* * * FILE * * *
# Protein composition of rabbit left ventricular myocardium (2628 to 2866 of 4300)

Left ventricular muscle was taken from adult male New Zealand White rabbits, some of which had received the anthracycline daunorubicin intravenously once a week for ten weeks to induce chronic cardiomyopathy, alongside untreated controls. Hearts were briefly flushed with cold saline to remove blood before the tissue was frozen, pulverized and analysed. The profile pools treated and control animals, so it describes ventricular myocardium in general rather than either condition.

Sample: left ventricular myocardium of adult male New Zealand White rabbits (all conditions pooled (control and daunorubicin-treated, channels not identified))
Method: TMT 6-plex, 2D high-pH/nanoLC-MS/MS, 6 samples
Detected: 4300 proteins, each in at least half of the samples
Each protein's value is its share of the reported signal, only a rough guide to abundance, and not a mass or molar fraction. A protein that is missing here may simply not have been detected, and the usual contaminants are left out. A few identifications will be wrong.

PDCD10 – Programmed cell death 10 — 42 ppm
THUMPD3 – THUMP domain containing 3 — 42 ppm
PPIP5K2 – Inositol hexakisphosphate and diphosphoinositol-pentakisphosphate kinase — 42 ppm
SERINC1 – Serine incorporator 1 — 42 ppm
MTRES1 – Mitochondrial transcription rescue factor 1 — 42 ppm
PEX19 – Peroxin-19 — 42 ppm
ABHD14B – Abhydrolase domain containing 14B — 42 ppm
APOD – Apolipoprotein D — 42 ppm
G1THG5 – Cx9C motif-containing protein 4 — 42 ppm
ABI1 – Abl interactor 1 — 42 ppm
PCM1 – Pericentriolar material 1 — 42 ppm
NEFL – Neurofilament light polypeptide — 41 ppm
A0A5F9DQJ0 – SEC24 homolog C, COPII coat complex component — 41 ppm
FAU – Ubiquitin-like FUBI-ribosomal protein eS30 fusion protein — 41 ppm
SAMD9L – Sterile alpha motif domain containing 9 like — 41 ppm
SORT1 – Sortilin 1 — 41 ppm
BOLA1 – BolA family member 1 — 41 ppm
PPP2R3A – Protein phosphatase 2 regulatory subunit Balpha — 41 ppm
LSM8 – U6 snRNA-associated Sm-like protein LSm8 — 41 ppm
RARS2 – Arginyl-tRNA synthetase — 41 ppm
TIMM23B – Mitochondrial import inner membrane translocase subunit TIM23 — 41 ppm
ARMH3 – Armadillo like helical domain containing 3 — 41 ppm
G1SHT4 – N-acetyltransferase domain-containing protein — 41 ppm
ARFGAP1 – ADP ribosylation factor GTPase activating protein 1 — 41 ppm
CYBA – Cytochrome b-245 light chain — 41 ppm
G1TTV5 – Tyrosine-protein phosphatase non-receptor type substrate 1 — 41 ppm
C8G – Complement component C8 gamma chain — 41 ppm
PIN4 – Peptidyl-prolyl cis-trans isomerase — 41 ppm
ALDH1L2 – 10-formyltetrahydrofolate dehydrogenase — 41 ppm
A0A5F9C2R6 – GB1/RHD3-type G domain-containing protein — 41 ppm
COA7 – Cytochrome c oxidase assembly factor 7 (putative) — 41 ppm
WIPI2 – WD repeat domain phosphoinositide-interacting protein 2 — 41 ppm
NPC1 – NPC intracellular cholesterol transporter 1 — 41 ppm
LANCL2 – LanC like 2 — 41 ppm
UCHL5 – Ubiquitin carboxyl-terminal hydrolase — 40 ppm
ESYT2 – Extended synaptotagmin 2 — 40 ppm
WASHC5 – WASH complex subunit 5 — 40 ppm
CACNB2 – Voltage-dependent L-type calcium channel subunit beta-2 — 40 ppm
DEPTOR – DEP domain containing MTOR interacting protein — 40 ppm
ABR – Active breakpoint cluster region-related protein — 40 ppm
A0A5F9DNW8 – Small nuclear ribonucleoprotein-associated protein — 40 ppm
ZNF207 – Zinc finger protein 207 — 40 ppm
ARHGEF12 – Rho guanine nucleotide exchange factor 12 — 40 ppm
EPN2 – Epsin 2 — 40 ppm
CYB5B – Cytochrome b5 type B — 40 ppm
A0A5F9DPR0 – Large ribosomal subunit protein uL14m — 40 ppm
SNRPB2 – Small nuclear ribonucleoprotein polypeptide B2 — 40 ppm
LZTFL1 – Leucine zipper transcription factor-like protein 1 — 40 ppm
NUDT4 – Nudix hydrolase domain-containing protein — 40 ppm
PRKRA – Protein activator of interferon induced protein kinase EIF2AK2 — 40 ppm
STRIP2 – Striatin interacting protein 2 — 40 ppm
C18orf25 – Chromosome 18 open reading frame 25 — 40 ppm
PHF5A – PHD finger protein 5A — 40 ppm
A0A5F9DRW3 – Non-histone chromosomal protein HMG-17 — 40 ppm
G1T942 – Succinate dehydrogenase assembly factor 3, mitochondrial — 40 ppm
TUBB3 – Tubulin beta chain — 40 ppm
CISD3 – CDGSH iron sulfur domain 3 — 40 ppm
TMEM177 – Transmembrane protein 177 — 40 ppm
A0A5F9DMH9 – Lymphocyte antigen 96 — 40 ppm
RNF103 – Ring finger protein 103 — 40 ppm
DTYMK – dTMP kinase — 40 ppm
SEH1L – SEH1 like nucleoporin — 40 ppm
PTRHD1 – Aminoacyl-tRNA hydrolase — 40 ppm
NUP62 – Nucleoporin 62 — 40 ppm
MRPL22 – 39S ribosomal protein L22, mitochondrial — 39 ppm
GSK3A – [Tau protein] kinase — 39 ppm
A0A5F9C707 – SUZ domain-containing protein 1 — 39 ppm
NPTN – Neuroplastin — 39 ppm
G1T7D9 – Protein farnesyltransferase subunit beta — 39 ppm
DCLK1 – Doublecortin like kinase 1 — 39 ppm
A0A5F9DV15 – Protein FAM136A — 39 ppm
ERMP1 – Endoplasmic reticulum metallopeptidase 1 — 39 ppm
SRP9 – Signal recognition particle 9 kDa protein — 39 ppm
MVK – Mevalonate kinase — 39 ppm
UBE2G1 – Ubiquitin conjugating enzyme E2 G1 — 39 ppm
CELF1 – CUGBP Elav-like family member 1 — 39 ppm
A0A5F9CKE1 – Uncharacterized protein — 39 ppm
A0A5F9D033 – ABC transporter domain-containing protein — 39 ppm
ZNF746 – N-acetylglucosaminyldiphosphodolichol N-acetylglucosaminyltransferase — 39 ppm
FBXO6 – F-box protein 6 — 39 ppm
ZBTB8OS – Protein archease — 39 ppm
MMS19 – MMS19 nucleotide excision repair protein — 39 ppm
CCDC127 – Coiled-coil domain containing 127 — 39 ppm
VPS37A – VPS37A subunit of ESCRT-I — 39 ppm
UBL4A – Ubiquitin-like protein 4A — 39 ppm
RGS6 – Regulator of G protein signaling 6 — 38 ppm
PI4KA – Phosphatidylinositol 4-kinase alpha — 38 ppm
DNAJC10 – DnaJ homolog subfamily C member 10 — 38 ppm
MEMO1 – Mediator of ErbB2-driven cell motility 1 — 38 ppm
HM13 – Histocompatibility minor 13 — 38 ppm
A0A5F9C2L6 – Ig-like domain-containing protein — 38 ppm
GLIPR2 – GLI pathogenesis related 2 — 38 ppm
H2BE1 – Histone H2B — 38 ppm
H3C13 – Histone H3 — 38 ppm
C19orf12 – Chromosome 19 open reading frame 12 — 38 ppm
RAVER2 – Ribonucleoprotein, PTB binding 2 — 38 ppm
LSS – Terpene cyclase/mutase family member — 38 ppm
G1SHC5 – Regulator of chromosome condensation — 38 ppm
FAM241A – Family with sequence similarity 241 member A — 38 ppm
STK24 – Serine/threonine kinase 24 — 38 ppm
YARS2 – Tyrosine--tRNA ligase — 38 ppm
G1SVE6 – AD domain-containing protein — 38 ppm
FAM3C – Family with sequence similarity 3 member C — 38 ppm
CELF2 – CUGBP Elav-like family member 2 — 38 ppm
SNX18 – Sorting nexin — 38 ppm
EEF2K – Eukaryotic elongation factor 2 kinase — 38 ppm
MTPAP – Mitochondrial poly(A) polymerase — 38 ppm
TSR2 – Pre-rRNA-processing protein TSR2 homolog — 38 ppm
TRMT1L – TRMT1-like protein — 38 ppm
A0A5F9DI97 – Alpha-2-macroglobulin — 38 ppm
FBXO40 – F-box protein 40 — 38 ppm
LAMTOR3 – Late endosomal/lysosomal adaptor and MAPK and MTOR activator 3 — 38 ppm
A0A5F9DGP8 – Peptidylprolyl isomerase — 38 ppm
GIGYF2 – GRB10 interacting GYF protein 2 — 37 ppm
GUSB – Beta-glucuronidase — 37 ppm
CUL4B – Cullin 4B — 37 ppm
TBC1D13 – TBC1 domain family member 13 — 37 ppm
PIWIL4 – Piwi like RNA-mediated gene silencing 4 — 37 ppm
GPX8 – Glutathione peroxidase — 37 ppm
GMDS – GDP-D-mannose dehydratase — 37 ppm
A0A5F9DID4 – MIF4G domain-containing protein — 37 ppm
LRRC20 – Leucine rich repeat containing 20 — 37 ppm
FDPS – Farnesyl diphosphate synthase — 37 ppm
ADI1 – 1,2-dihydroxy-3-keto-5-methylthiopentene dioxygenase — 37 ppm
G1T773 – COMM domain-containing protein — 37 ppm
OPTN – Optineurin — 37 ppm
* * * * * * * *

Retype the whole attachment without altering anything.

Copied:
# Protein composition of rabbit left ventricular myocardium (2628 to 2866 of 4300)

Left ventricular muscle was taken from adult male New Zealand White rabbits, some of which had received the anthracycline daunorubicin intravenously once a week for ten weeks to induce chronic cardiomyopathy, alongside untreated controls. Hearts were briefly flushed with cold saline to remove blood before the tissue was frozen, pulverized and analysed. The profile pools treated and control animals, so it describes ventricular myocardium in general rather than either condition.

Sample: left ventricular myocardium of adult male New Zealand White rabbits (all conditions pooled (control and daunorubicin-treated, channels not identified))
Method: TMT 6-plex, 2D high-pH/nanoLC-MS/MS, 6 samples
Detected: 4300 proteins, each in at least half of the samples
Each protein's value is its share of the reported signal, only a rough guide to abundance, and not a mass or molar fraction. A protein that is missing here may simply not have been detected, and the usual contaminants are left out. A few identifications will be wrong.

PDCD10 – Programmed cell death 10 — 42 ppm
THUMPD3 – THUMP domain containing 3 — 42 ppm
PPIP5K2 – Inositol hexakisphosphate and diphosphoinositol-pentakisphosphate kinase — 42 ppm
SERINC1 – Serine incorporator 1 — 42 ppm
MTRES1 – Mitochondrial transcription rescue factor 1 — 42 ppm
PEX19 – Peroxin-19 — 42 ppm
ABHD14B – Abhydrolase domain containing 14B — 42 ppm
APOD – Apolipoprotein D — 42 ppm
G1THG5 – Cx9C motif-containing protein 4 — 42 ppm
ABI1 – Abl interactor 1 — 42 ppm
PCM1 – Pericentriolar material 1 — 42 ppm
NEFL – Neurofilament light polypeptide — 41 ppm
A0A5F9DQJ0 – SEC24 homolog C, COPII coat complex component — 41 ppm
FAU – Ubiquitin-like FUBI-ribosomal protein eS30 fusion protein — 41 ppm
SAMD9L – Sterile alpha motif domain containing 9 like — 41 ppm
SORT1 – Sortilin 1 — 41 ppm
BOLA1 – BolA family member 1 — 41 ppm
PPP2R3A – Protein phosphatase 2 regulatory subunit Balpha — 41 ppm
LSM8 – U6 snRNA-associated Sm-like protein LSm8 — 41 ppm
RARS2 – Arginyl-tRNA synthetase — 41 ppm
TIMM23B – Mitochondrial import inner membrane translocase subunit TIM23 — 41 ppm
ARMH3 – Armadillo like helical domain containing 3 — 41 ppm
G1SHT4 – N-acetyltransferase domain-containing protein — 41 ppm
ARFGAP1 – ADP ribosylation factor GTPase activating protein 1 — 41 ppm
CYBA – Cytochrome b-245 light chain — 41 ppm
G1TTV5 – Tyrosine-protein phosphatase non-receptor type substrate 1 — 41 ppm
C8G – Complement component C8 gamma chain — 41 ppm
PIN4 – Peptidyl-prolyl cis-trans isomerase — 41 ppm
ALDH1L2 – 10-formyltetrahydrofolate dehydrogenase — 41 ppm
A0A5F9C2R6 – GB1/RHD3-type G domain-containing protein — 41 ppm
COA7 – Cytochrome c oxidase assembly factor 7 (putative) — 41 ppm
WIPI2 – WD repeat domain phosphoinositide-interacting protein 2 — 41 ppm
NPC1 – NPC intracellular cholesterol transporter 1 — 41 ppm
LANCL2 – LanC like 2 — 41 ppm
UCHL5 – Ubiquitin carboxyl-terminal hydrolase — 40 ppm
ESYT2 – Extended synaptotagmin 2 — 40 ppm
WASHC5 – WASH complex subunit 5 — 40 ppm
CACNB2 – Voltage-dependent L-type calcium channel subunit beta-2 — 40 ppm
DEPTOR – DEP domain containing MTOR interacting protein — 40 ppm
ABR – Active breakpoint cluster region-related protein — 40 ppm
A0A5F9DNW8 – Small nuclear ribonucleoprotein-associated protein — 40 ppm
ZNF207 – Zinc finger protein 207 — 40 ppm
ARHGEF12 – Rho guanine nucleotide exchange factor 12 — 40 ppm
EPN2 – Epsin 2 — 40 ppm
CYB5B – Cytochrome b5 type B — 40 ppm
A0A5F9DPR0 – Large ribosomal subunit protein uL14m — 40 ppm
SNRPB2 – Small nuclear ribonucleoprotein polypeptide B2 — 40 ppm
LZTFL1 – Leucine zipper transcription factor-like protein 1 — 40 ppm
NUDT4 – Nudix hydrolase domain-containing protein — 40 ppm
PRKRA – Protein activator of interferon induced protein kinase EIF2AK2 — 40 ppm
STRIP2 – Striatin interacting protein 2 — 40 ppm
C18orf25 – Chromosome 18 open reading frame 25 — 40 ppm
PHF5A – PHD finger protein 5A — 40 ppm
A0A5F9DRW3 – Non-histone chromosomal protein HMG-17 — 40 ppm
G1T942 – Succinate dehydrogenase assembly factor 3, mitochondrial — 40 ppm
TUBB3 – Tubulin beta chain — 40 ppm
CISD3 – CDGSH iron sulfur domain 3 — 40 ppm
TMEM177 – Transmembrane protein 177 — 40 ppm
A0A5F9DMH9 – Lymphocyte antigen 96 — 40 ppm
RNF103 – Ring finger protein 103 — 40 ppm
DTYMK – dTMP kinase — 40 ppm
SEH1L – SEH1 like nucleoporin — 40 ppm
PTRHD1 – Aminoacyl-tRNA hydrolase — 40 ppm
NUP62 – Nucleoporin 62 — 40 ppm
MRPL22 – 39S ribosomal protein L22, mitochondrial — 39 ppm
GSK3A – [Tau protein] kinase — 39 ppm
A0A5F9C707 – SUZ domain-containing protein 1 — 39 ppm
NPTN – Neuroplastin — 39 ppm
G1T7D9 – Protein farnesyltransferase subunit beta — 39 ppm
DCLK1 – Doublecortin like kinase 1 — 39 ppm
A0A5F9DV15 – Protein FAM136A — 39 ppm
ERMP1 – Endoplasmic reticulum metallopeptidase 1 — 39 ppm
SRP9 – Signal recognition particle 9 kDa protein — 39 ppm
MVK – Mevalonate kinase — 39 ppm
UBE2G1 – Ubiquitin conjugating enzyme E2 G1 — 39 ppm
CELF1 – CUGBP Elav-like family member 1 — 39 ppm
A0A5F9CKE1 – Uncharacterized protein — 39 ppm
A0A5F9D033 – ABC transporter domain-containing protein — 39 ppm
ZNF746 – N-acetylglucosaminyldiphosphodolichol N-acetylglucosaminyltransferase — 39 ppm
FBXO6 – F-box protein 6 — 39 ppm
ZBTB8OS – Protein archease — 39 ppm
MMS19 – MMS19 nucleotide excision repair protein — 39 ppm
CCDC127 – Coiled-coil domain containing 127 — 39 ppm
VPS37A – VPS37A subunit of ESCRT-I — 39 ppm
UBL4A – Ubiquitin-like protein 4A — 39 ppm
RGS6 – Regulator of G protein signaling 6 — 38 ppm
PI4KA – Phosphatidylinositol 4-kinase alpha — 38 ppm
DNAJC10 – DnaJ homolog subfamily C member 10 — 38 ppm
MEMO1 – Mediator of ErbB2-driven cell motility 1 — 38 ppm
HM13 – Histocompatibility minor 13 — 38 ppm
A0A5F9C2L6 – Ig-like domain-containing protein — 38 ppm
GLIPR2 – GLI pathogenesis related 2 — 38 ppm
H2BE1 – Histone H2B — 38 ppm
H3C13 – Histone H3 — 38 ppm
C19orf12 – Chromosome 19 open reading frame 12 — 38 ppm
RAVER2 – Ribonucleoprotein, PTB binding 2 — 38 ppm
LSS – Terpene cyclase/mutase family member — 38 ppm
G1SHC5 – Regulator of chromosome condensation — 38 ppm
FAM241A – Family with sequence similarity 241 member A — 38 ppm
STK24 – Serine/threonine kinase 24 — 38 ppm
YARS2 – Tyrosine--tRNA ligase — 38 ppm
G1SVE6 – AD domain-containing protein — 38 ppm
FAM3C – Family with sequence similarity 3 member C — 38 ppm
CELF2 – CUGBP Elav-like family member 2 — 38 ppm
SNX18 – Sorting nexin — 38 ppm
EEF2K – Eukaryotic elongation factor 2 kinase — 38 ppm
MTPAP – Mitochondrial poly(A) polymerase — 38 ppm
TSR2 – Pre-rRNA-processing protein TSR2 homolog — 38 ppm
TRMT1L – TRMT1-like protein — 38 ppm
A0A5F9DI97 – Alpha-2-macroglobulin — 38 ppm
FBXO40 – F-box protein 40 — 38 ppm
LAMTOR3 – Late endosomal/lysosomal adaptor and MAPK and MTOR activator 3 — 38 ppm
A0A5F9DGP8 – Peptidylprolyl isomerase — 38 ppm
GIGYF2 – GRB10 interacting GYF protein 2 — 37 ppm
GUSB – Beta-glucuronidase — 37 ppm
CUL4B – Cullin 4B — 37 ppm
TBC1D13 – TBC1 domain family member 13 — 37 ppm
PIWIL4 – Piwi like RNA-mediated gene silencing 4 — 37 ppm
GPX8 – Glutathione peroxidase — 37 ppm
GMDS – GDP-D-mannose dehydratase — 37 ppm
A0A5F9DID4 – MIF4G domain-containing protein — 37 ppm
LRRC20 – Leucine rich repeat containing 20 — 37 ppm
FDPS – Farnesyl diphosphate synthase — 37 ppm
ADI1 – 1,2-dihydroxy-3-keto-5-methylthiopentene dioxygenase — 37 ppm
G1T773 – COMM domain-containing protein — 37 ppm
OPTN – Optineurin — 37 ppm